It’s really strange how you can connect with some people for some intangible reason, and later that connection proves to be a most fortunate and happy one.
Seven years ago when I left the day job and was able to write full-time I had the flexibility to do other things. A friend had started a class for people whose first language wasn’t English and knowing that E2L as it was then had been my subject when I was teaching, she asked me to come along. I gladly did and stayed for five years, eventual leading the group.
When I first started ‘working’ (it was too much fun to be really classed as work, and it was voluntary as well) most of the ‘students’ were women, and most were from Bangladesh and Pakistan, and another group of Chinese speakers from various differ countries. It became a tradition early on to have home-made cakes, traditional ones, at coffee break – my featured image is of an Easter Simnel cake and some choux buns made by one of the clever students!
As the years went by, the class changed in composition; people from other European countries, including a big contingent from Spain joined us, many people from Eastern Europe and assorted other lovely folk from every continent around the world (except Anatarctica) I think there were well over a hundred different countries represented by our friends, goodness knows how many different languages, men and women of all ages and abilities.
What I didn’t really anticipate was that I made so many friends among the ‘students’, friends who I had separate friendships outside the class; most of them have returned to their own countries, but I’m still in touch with people in Spain and Venezuela.
Not long after the class started a young woman joined us; she was very keen to improve her English which to be honest wasn’t that good – however, she spoke two other languages as well as her own mother-tongue and I was sure she would soon improve her English. She was one of those people who even though we could only communicate in a fairly simple way we became friends. She’s a very beautiful person – in appearance and in character, and very gifted – a wonderful cook and very good at all sorts of crafts.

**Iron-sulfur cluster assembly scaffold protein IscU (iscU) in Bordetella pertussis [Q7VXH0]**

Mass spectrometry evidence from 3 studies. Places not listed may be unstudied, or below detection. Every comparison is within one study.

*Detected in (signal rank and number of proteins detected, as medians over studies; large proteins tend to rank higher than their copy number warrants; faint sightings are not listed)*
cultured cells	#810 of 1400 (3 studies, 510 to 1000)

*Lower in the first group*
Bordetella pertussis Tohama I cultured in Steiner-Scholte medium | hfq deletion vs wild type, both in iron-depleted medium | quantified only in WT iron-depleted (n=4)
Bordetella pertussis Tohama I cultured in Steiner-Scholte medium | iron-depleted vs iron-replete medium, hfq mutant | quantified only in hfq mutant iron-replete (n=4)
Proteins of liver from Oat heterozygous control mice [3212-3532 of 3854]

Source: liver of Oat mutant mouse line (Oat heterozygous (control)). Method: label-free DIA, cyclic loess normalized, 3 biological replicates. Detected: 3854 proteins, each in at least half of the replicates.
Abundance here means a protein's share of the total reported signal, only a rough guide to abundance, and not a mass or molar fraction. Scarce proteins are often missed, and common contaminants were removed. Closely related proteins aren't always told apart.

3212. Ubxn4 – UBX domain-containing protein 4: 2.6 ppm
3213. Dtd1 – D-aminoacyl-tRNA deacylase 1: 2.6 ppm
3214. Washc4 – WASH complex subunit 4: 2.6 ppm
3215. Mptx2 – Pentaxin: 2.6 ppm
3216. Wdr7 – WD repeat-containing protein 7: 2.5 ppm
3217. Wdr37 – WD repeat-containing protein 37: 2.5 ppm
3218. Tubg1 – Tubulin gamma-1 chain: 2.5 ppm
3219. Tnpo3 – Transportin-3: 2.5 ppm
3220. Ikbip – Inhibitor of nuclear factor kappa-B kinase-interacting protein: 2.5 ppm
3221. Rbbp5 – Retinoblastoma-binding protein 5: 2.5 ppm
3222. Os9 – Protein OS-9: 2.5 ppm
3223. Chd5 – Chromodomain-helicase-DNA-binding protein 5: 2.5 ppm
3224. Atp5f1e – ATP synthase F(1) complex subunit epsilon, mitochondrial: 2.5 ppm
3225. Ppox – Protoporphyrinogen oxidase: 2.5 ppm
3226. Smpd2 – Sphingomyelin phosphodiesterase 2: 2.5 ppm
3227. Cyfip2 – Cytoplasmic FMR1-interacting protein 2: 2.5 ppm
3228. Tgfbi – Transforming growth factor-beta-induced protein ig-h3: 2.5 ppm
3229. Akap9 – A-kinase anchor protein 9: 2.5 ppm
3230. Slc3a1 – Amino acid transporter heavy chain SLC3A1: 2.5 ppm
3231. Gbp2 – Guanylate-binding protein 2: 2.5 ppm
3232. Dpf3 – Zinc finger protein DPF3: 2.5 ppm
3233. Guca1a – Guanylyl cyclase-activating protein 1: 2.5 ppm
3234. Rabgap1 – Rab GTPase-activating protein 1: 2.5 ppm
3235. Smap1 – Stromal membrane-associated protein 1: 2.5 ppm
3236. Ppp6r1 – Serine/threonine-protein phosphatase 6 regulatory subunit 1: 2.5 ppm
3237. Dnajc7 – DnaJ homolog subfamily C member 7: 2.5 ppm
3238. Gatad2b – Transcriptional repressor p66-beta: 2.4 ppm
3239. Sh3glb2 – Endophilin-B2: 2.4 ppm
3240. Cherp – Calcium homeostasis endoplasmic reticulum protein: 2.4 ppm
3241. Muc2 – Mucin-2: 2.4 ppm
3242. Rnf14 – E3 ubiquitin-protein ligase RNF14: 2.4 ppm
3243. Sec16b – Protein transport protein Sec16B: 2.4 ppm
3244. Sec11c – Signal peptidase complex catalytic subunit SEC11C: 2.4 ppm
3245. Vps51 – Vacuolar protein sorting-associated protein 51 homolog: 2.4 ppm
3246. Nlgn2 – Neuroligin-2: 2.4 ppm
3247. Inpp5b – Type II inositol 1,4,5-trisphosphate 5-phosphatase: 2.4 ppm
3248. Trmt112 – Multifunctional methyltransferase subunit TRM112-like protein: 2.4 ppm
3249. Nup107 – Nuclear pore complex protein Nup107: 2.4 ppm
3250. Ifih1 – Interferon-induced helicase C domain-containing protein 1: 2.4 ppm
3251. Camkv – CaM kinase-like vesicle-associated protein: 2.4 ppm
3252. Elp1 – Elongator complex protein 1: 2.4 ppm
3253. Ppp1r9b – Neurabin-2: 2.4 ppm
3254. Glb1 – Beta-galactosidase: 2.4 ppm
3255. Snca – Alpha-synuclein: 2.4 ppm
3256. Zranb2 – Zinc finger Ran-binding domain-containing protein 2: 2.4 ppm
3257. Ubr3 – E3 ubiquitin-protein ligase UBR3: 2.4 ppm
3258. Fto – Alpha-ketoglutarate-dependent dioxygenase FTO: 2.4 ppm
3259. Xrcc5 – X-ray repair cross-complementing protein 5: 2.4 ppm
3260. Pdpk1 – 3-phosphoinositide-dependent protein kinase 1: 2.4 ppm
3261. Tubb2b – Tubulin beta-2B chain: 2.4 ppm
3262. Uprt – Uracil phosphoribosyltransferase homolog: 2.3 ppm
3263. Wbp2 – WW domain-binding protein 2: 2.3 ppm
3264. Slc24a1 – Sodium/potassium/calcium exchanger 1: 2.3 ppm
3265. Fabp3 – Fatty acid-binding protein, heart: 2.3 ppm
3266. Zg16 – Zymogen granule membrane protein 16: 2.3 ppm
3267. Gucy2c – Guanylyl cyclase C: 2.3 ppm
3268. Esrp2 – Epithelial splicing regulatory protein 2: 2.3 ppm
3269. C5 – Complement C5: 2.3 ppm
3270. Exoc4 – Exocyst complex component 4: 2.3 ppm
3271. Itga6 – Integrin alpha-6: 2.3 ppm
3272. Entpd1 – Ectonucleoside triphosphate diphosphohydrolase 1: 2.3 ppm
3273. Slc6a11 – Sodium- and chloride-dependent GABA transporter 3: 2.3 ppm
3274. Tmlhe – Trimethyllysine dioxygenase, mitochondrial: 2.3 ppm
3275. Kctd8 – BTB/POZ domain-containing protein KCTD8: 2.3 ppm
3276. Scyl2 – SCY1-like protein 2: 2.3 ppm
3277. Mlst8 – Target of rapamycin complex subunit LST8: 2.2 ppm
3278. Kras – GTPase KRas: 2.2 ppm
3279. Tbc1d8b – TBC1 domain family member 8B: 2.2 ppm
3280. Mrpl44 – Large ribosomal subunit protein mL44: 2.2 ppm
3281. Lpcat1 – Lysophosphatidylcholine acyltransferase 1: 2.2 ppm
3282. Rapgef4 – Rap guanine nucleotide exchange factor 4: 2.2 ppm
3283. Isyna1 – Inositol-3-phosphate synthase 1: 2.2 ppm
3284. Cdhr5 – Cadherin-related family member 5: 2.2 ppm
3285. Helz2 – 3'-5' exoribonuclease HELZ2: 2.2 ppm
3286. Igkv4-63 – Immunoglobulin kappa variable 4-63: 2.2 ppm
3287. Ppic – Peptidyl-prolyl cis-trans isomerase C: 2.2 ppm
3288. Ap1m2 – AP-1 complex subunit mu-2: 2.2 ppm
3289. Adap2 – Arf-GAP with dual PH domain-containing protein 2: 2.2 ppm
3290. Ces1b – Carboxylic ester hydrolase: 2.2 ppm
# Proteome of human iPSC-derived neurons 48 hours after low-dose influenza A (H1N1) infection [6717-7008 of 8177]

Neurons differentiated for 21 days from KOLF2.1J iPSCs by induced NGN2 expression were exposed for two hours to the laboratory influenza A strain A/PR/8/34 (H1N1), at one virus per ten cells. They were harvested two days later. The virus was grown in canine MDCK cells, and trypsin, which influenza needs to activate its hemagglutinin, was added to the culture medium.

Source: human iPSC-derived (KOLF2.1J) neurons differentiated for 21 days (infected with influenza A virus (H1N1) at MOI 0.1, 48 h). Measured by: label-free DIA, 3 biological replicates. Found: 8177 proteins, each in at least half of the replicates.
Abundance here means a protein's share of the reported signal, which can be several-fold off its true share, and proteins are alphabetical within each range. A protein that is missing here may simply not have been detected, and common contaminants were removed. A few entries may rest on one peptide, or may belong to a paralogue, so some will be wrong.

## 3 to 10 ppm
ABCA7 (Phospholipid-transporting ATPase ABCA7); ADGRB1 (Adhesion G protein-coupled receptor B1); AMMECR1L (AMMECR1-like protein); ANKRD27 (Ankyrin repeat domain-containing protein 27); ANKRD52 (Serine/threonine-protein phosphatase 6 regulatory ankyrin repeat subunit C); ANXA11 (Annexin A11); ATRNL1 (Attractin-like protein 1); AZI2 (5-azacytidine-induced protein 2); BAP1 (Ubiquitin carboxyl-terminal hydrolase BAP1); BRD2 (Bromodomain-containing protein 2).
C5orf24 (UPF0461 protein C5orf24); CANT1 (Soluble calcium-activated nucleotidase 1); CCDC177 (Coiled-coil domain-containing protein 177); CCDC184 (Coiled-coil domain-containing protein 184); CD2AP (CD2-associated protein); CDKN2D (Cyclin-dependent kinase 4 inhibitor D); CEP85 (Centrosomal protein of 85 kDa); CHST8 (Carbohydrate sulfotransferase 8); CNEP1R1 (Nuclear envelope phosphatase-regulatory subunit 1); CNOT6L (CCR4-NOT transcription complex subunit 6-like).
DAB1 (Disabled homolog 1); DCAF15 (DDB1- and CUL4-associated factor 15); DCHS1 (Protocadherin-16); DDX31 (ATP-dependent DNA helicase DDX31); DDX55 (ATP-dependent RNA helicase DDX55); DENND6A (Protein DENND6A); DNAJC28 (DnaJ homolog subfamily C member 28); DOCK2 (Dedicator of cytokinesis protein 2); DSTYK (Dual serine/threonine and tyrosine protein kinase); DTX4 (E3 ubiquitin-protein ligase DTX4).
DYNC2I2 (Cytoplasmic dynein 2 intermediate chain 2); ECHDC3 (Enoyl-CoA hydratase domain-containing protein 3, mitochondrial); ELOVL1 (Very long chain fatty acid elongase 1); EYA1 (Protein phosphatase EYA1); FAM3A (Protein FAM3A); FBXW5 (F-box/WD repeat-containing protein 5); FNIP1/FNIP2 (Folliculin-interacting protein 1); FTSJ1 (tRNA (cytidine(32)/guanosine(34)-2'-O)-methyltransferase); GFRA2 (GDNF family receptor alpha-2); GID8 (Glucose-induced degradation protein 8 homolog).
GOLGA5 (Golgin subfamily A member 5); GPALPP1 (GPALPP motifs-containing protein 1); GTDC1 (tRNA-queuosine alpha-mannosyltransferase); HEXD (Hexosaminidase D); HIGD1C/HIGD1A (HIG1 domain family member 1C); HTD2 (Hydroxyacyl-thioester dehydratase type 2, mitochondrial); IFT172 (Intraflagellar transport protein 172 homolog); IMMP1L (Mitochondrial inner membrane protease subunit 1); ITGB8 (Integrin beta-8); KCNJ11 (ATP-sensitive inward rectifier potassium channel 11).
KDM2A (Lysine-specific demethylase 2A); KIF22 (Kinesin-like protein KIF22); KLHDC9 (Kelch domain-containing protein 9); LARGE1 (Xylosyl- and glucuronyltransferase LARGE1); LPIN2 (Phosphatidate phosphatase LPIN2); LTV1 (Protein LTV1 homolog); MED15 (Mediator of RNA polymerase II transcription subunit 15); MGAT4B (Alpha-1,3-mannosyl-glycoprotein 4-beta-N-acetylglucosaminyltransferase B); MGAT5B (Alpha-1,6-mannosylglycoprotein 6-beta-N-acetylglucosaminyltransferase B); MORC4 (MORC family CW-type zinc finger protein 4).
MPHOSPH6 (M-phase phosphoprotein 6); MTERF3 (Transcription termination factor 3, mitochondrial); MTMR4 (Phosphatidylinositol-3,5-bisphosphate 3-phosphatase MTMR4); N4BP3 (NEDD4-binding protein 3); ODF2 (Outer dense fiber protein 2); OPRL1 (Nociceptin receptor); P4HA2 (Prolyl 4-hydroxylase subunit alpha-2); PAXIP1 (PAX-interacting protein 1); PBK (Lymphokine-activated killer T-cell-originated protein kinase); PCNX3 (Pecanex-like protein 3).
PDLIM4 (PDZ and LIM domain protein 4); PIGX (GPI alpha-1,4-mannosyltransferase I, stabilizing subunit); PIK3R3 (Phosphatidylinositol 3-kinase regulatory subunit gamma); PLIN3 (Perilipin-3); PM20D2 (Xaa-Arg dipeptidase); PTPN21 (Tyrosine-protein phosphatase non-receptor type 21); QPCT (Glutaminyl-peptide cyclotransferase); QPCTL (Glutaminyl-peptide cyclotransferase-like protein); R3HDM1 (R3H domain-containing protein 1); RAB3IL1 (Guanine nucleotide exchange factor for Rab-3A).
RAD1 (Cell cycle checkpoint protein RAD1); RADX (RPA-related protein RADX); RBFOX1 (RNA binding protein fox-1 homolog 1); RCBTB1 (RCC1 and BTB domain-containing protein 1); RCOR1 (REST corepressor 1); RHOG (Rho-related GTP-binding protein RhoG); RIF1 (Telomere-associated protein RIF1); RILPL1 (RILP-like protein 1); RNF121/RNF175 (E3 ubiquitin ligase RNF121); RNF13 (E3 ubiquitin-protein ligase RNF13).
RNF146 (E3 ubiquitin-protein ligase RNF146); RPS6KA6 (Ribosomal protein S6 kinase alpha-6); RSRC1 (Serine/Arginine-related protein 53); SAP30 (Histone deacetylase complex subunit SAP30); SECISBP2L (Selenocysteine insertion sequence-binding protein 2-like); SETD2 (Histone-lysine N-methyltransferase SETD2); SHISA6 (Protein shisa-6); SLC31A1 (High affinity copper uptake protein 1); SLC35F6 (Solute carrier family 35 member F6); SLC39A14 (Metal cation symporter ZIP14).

I was writing my first Radwinter novel, and I needed some Ukrainian conversation, and she very kindly helped me so that what my characters were saying was correct. She got a job and wasn’t able to come as often but we kept in occasional touch. I left the class – there was something which clashed with the time, and also I was beginning to feel that someone else needed to take over and reinvigorate the lessons… I think I was becoming a bit stale and boring.
I had an unexpected meeting with my friend at a service station on the M4; we had stopped for coffee after dropping one of our children off to fly somewhere from Heathrow, and lo and behold my friend had dropped her daughter off! We had a hug and I introduced her to my husband and she introduced me to her younger daughter. It was lovely to see her again, even though it was so brief.
Several weeks ago, she got in touch asking if I knew anyone who could help with some English coaching for someone – and of course I was delighted to volunteer. The circle came round and I was teaching English again, although in a very different way – one to one and supplied with tea, biscuits and cakes. Her English is good now and we can chat much more easily – we always had a bond, and now after she helped me with Ukrainian I’m helping someone for her.
I am sure now that we have reconnected again we will stay in much closer touch. Life is mysterious and good!
Here is a link to my Radwinter books… I think in the next but one story, I will be asking my friend for help with Ukrainian again!
I taught English as a second language for years! That’s why I’m in Athens.although I don’t teach any more!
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It was my dream to teach abroad but although I applied for loads of jobs I wasn’t ever lucky… ended up in Manchester so I didn’t mind too much! Greece would have been nice though! Several friends live there, actually!